Japan has been debating legalizing casinos for a while, and this week, the lower house of the country’s Parliament’s passed a bill that could pave the way for the dream to become a reality and passed it along to the upper house. Prime Minister Shinzo Abe’s Liberal Democratic Party is looking to enact the bill before the current parliament session ends next week.
The bill wouldn’t legalize casinos immediately, but it would be a step on the road toward legalization. Prime Minister Abe has sought legalization for the past four years as part of a plan to improve tourism. Abe plans to model Japan’s casinos on those in Singapore, where the venues anchor a multi-function resort area.
Global casino companies—including MGM Resorts International, Caesars Entertainment, Las Vegas Sands and Wynn Resorts—have had their eyes on Japan as a future development destination. The companies worked to gain support for legalization in hopes of developing the type of large-scale casino resorts in which they specialize. Hard Rock Cafe International is reportedly getting ready to make a “major investment” in Japan’s hospitality scene as well.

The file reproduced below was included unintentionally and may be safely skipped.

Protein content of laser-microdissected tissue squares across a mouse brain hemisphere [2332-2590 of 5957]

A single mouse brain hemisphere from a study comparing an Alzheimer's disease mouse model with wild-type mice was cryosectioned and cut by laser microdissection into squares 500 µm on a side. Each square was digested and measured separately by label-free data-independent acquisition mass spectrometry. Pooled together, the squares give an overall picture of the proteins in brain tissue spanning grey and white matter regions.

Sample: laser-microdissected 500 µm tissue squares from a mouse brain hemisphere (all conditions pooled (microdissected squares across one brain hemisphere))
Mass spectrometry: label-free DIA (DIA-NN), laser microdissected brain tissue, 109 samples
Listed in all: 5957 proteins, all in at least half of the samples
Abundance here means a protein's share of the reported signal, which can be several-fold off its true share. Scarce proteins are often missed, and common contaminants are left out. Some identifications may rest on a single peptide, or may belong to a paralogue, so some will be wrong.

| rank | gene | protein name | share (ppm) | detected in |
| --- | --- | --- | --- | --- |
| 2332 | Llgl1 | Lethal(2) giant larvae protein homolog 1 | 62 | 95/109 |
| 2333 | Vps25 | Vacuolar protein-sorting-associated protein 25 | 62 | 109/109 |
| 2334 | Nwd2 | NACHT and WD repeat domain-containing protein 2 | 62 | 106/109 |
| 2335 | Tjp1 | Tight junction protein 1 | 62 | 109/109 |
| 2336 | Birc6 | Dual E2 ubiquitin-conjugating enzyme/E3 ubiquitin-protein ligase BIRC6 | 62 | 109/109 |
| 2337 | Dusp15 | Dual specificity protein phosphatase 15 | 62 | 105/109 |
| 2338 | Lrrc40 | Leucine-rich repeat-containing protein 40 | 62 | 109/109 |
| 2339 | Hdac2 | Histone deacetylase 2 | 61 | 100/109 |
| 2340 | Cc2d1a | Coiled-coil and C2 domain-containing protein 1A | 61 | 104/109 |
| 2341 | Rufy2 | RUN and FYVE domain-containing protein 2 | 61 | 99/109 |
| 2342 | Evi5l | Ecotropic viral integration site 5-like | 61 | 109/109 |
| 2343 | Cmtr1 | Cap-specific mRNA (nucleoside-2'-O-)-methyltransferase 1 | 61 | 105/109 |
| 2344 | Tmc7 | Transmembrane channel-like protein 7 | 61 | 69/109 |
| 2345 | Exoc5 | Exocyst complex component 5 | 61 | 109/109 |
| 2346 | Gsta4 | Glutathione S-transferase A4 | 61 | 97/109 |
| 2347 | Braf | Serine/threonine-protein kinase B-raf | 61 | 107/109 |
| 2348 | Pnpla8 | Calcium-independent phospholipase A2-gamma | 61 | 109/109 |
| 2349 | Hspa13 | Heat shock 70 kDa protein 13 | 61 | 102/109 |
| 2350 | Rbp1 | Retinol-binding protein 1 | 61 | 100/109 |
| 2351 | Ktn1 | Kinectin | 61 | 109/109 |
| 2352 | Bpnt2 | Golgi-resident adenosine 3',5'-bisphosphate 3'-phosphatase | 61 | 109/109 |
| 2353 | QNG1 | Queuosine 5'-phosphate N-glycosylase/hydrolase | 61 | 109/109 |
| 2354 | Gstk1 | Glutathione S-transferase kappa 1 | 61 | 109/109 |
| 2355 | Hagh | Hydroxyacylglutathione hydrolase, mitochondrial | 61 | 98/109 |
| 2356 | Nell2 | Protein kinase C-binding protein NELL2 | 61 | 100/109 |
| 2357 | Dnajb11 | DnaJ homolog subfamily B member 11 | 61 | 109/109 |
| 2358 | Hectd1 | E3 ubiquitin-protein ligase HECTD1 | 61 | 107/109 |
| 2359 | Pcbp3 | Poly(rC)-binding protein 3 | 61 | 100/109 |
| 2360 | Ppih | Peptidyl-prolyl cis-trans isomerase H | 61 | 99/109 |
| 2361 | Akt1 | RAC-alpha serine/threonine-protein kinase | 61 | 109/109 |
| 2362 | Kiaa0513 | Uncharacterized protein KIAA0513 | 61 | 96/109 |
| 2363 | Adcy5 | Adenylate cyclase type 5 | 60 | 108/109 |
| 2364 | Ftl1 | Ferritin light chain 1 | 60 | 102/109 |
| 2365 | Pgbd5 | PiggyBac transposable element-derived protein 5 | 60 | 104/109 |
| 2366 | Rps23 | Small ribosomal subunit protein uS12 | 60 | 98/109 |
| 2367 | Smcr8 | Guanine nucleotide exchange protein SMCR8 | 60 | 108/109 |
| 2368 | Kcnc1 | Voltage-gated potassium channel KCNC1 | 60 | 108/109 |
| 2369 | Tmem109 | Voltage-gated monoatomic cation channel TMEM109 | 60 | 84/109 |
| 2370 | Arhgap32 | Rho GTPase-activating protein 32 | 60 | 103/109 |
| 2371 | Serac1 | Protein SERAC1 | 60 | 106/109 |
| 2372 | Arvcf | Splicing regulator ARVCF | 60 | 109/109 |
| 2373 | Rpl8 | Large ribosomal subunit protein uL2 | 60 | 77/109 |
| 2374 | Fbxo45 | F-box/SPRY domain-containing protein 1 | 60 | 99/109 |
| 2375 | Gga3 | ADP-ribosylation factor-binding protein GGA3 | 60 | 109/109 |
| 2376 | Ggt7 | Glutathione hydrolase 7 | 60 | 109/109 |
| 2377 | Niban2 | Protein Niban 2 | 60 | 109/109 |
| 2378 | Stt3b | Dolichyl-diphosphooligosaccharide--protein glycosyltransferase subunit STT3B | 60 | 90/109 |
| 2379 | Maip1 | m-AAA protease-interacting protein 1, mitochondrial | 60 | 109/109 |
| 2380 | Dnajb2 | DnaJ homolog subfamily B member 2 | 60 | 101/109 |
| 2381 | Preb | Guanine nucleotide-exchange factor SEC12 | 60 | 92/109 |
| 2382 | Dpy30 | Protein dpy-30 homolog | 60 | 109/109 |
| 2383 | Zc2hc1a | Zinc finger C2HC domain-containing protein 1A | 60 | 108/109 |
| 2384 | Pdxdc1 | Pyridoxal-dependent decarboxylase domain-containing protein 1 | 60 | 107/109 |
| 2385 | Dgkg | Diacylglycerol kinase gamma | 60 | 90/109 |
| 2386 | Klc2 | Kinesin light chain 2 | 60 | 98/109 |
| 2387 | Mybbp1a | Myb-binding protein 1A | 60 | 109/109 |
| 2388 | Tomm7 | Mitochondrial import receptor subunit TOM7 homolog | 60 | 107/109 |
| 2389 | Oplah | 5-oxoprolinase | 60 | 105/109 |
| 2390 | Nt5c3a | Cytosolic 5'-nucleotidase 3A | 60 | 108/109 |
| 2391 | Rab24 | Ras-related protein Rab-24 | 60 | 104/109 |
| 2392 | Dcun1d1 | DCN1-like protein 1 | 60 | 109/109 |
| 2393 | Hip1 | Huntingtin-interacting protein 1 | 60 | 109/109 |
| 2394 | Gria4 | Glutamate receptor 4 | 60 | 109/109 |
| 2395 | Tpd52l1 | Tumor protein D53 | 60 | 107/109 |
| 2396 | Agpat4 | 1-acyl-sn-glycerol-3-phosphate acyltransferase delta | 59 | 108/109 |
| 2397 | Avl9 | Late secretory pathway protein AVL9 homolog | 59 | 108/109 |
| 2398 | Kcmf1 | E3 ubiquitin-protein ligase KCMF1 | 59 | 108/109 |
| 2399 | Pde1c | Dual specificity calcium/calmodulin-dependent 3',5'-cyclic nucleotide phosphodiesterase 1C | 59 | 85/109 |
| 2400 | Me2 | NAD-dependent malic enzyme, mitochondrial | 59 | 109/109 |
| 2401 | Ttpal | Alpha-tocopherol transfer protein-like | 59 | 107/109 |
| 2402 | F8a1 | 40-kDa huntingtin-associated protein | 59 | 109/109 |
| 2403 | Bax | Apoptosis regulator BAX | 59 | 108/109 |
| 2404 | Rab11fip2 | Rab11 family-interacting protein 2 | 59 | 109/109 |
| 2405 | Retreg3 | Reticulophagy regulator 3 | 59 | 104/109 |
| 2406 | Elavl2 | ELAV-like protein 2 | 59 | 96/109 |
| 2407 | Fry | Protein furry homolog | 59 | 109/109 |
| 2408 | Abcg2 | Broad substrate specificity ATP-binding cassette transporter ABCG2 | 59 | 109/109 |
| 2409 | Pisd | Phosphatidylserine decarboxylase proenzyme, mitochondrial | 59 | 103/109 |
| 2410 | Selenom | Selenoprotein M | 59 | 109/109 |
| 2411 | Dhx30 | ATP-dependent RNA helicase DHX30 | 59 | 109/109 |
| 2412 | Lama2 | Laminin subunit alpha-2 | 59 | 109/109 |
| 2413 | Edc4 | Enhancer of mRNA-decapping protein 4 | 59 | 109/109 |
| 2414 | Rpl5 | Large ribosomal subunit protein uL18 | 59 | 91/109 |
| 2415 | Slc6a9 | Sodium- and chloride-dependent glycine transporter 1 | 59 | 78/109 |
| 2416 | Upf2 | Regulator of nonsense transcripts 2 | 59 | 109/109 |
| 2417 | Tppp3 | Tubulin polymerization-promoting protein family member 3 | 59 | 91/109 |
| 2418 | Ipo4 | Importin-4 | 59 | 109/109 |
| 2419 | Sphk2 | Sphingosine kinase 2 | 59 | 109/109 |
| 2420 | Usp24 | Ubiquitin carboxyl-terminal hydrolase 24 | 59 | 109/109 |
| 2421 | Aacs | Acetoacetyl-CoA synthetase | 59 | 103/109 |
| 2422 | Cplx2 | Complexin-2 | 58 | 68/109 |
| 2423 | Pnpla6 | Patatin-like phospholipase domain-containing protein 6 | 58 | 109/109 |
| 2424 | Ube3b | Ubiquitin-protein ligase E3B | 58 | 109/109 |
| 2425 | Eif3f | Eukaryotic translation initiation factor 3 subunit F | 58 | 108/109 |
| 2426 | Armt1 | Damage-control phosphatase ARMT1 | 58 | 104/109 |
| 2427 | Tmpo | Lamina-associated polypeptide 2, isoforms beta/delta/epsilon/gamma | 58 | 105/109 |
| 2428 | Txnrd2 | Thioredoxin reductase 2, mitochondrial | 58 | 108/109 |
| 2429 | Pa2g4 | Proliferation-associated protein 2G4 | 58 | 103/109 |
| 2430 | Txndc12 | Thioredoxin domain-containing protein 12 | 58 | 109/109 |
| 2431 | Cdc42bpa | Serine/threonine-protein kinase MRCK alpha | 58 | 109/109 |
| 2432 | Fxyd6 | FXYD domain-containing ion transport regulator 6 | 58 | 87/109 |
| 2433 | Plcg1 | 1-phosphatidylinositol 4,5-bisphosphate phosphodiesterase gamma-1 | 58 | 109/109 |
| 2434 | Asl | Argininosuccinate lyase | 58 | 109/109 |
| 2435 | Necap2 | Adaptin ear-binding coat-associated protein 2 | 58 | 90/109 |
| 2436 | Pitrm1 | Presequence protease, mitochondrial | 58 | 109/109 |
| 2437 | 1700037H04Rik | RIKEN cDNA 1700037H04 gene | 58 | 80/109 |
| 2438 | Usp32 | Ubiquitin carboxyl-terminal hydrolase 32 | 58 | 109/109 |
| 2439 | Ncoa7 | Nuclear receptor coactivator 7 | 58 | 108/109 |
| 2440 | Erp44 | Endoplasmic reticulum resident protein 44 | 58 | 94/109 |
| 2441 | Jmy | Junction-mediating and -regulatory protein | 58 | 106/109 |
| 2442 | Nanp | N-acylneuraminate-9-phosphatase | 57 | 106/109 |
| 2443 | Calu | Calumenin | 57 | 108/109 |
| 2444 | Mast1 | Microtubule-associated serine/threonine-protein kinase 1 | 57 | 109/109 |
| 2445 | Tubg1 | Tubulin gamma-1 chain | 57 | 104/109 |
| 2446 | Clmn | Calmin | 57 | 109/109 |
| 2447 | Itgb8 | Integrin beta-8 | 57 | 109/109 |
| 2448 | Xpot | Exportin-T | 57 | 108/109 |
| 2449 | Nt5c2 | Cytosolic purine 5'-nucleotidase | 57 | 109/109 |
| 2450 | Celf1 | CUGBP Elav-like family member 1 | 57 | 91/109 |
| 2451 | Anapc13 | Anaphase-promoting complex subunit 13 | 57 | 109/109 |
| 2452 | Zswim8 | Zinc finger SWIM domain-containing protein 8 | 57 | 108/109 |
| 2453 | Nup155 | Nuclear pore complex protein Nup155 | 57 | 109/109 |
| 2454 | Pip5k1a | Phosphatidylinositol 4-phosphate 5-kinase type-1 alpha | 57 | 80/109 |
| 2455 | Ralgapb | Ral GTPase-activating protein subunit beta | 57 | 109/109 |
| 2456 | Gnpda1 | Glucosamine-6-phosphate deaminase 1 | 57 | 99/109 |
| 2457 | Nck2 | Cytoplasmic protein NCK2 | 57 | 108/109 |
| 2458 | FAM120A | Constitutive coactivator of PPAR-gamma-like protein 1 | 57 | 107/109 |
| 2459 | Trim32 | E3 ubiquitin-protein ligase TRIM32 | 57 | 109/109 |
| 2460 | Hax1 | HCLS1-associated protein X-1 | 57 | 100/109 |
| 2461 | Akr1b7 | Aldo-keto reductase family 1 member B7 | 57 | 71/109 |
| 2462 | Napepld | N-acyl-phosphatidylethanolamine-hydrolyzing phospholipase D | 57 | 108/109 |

Jan Jones Blackhurst, who heads government relations for Las Vegas-based Caesars Entertainment, said Japan has been on the company’s radar for more than a decade, and called the nation a “priority” for the company’s expansion plans. “We’re very encouraged with the progress,” she told the Wall Street Journal. “We think the legalization of [casino resorts] would be excellent for job creation and growth of tourism, and we would be very interested in being part of the process if it moves forward.”
The appeal for casino development in Japan is obvious: The country reached 20 million foreign visitors for the first time this year, and casinos could both boost that number and lure international conferences. In addition, Tokyo is slated to host the 2020 Olympic games, and new development will be needed for the anticipated influx of visitors.